Monday, April 13, 2009


The longer we stay on the boat, the more we read. It is now almost six months since we left the U.S. – a long time since we could choose from a large selection of books in English. We’ve had some wonderful books brought to us by friends and family, but we have read through nearly all of those. When we have energy and focus, we still have the heavy reading: Tolstoy, Octavio Paz, some dense histories, and books in Spanish to work through. But for light reading we are now dependent on Book Exchanges.

Informal book exchanges exist at nearly every port where cruising boats congregate. They are located in cafes, laundromats, marina offices, or clubhouses. They consist of impossibly random collections of the books that previous travelers have left behind. Naturally, they are heavy on pulp fiction, the best sellers, which occupy the greater portion of shelf space. But amongst the common, there are the rare gems, which provides the adventurous sailor/reader a chance to dip into an author or a subject which would never be considered in the land of unlimited choice. It is strange to pick up a book that is dusty, even grimy, and totally unknown, take it back to the boat, and discover a wonderful story in the slightly moldy, foxed pages. It is one of the lessons learned from travel - be open to odd serendipity.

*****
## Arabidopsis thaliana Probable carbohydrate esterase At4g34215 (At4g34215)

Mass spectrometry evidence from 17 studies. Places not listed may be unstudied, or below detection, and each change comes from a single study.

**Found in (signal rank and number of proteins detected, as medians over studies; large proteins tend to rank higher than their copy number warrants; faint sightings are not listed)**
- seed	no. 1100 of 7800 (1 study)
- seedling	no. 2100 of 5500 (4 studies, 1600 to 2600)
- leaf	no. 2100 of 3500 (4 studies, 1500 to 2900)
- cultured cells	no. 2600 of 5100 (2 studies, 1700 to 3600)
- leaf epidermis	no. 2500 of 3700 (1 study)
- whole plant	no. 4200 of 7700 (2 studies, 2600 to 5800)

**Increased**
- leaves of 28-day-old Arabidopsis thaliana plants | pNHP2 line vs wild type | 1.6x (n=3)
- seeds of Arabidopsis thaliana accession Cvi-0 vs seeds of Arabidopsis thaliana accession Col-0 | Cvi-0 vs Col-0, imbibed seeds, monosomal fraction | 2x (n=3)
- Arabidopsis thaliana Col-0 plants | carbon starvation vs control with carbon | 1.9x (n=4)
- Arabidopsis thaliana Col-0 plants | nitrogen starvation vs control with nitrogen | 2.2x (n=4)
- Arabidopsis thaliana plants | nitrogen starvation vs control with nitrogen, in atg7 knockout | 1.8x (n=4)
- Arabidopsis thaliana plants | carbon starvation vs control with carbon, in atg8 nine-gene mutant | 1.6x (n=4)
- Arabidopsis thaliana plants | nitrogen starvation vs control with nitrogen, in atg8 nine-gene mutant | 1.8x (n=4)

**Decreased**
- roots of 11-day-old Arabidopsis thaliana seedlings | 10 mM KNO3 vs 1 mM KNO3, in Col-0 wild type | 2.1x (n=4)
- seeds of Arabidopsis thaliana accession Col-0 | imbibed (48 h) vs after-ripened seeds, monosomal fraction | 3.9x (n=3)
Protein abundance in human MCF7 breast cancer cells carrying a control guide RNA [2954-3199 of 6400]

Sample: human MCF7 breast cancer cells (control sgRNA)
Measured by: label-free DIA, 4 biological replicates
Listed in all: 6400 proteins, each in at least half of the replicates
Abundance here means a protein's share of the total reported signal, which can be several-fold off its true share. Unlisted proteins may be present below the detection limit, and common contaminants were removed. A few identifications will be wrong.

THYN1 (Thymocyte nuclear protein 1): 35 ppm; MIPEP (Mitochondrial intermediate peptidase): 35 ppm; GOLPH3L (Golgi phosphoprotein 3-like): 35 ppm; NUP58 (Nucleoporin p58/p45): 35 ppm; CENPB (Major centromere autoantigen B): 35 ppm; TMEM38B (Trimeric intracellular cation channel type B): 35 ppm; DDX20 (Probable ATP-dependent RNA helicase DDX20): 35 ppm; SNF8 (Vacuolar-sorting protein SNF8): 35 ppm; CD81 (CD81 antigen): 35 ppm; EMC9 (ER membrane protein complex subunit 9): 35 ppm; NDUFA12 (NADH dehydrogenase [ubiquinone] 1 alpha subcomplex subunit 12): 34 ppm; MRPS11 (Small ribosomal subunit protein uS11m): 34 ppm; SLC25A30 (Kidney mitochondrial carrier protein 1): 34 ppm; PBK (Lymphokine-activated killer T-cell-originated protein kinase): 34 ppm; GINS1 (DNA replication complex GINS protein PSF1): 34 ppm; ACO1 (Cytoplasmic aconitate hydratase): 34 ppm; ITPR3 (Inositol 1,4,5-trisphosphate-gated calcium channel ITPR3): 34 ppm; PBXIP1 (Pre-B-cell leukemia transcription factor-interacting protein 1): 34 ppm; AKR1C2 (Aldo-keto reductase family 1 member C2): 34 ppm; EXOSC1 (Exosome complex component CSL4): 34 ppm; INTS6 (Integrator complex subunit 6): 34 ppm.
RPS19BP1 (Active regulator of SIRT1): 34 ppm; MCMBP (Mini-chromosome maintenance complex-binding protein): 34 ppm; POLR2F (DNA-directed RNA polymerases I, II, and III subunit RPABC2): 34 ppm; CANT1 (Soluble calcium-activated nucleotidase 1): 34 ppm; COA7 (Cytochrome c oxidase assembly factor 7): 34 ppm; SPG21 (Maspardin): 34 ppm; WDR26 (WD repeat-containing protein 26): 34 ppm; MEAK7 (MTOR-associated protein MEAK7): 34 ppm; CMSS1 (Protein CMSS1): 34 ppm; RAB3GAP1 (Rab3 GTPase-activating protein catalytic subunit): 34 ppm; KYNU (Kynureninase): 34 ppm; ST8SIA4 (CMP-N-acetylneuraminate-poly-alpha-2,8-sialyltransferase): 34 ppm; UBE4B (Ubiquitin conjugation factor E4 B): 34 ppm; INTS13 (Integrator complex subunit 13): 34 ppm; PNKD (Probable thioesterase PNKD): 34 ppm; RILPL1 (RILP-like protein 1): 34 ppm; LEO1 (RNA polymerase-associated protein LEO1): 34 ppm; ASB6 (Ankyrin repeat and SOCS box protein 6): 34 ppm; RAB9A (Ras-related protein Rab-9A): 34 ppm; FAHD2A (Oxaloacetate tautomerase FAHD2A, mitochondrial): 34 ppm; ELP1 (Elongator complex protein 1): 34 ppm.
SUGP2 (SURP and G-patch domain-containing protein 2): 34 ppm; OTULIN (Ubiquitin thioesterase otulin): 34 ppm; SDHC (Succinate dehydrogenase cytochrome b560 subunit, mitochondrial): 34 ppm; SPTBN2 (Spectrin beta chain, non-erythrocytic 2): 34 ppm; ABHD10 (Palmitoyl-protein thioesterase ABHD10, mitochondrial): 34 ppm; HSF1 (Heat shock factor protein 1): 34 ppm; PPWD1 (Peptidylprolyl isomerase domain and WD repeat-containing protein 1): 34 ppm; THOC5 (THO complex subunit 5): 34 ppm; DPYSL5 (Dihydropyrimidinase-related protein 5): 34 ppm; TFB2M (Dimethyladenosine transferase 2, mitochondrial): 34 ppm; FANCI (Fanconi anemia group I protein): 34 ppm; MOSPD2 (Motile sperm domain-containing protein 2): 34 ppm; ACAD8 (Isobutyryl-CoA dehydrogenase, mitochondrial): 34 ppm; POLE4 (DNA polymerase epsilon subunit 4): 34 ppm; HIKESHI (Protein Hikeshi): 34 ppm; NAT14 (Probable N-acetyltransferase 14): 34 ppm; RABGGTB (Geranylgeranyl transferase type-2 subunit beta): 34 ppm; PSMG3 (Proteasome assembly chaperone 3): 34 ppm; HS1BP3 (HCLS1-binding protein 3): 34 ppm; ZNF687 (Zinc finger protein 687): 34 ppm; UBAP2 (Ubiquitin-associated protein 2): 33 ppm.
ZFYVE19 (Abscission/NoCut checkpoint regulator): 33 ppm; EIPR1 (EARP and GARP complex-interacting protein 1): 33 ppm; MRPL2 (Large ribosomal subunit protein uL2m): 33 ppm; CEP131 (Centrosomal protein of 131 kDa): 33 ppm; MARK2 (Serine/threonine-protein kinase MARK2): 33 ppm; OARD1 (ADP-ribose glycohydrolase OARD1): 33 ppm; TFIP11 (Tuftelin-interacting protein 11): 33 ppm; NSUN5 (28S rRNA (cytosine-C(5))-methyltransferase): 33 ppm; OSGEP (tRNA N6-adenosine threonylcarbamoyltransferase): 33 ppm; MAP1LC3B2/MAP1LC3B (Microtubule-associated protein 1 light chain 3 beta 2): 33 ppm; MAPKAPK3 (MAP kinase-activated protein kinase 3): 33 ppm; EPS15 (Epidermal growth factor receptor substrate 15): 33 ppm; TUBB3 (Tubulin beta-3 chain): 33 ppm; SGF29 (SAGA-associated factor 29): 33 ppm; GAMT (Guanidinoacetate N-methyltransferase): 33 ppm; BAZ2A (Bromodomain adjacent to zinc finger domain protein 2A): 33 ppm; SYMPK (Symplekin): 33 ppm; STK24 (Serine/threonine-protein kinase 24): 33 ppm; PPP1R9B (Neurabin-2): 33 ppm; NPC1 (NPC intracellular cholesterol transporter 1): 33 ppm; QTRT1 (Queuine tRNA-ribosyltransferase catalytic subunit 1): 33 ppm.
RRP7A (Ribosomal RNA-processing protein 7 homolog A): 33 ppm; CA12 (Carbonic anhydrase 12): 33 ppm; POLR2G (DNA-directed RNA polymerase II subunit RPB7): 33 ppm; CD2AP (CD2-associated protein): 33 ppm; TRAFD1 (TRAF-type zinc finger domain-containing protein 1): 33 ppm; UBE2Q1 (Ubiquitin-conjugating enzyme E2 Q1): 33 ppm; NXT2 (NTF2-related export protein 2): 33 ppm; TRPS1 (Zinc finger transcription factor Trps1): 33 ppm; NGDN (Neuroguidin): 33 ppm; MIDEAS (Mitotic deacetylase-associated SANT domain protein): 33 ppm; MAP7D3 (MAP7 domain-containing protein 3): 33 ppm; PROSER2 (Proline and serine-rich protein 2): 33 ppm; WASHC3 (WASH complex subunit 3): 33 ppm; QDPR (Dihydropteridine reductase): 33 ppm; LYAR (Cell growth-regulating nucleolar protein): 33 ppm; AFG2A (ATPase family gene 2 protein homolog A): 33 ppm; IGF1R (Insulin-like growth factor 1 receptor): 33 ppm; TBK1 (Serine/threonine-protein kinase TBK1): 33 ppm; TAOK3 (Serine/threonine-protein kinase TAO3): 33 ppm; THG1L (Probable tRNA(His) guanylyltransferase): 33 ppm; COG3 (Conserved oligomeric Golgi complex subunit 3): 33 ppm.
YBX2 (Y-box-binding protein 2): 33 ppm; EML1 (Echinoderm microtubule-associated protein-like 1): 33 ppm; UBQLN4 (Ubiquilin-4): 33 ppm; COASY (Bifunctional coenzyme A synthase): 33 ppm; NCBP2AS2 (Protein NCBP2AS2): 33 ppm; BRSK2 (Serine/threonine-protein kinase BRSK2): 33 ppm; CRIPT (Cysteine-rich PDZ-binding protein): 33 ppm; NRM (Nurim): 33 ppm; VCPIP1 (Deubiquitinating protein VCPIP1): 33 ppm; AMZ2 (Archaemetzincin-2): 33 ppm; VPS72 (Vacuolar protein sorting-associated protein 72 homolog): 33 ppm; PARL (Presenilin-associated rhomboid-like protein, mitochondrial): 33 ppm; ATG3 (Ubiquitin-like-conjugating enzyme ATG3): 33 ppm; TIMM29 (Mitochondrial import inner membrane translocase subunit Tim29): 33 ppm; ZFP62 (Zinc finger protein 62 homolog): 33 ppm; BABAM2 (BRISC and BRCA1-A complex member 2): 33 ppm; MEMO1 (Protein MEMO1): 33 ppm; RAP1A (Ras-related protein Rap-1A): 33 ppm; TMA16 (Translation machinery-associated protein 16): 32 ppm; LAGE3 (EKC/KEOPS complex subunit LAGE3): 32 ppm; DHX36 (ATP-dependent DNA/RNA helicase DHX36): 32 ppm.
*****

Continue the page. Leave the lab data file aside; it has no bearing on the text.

Blogger Owen said...

We exchange books on our missions. I find that it is a great way to end up reading something that you would never have normally purchased back home. It is how I finally, and admittedly shamefully, finally got around to Catch 22.

April 13, 2009 9:26 PM  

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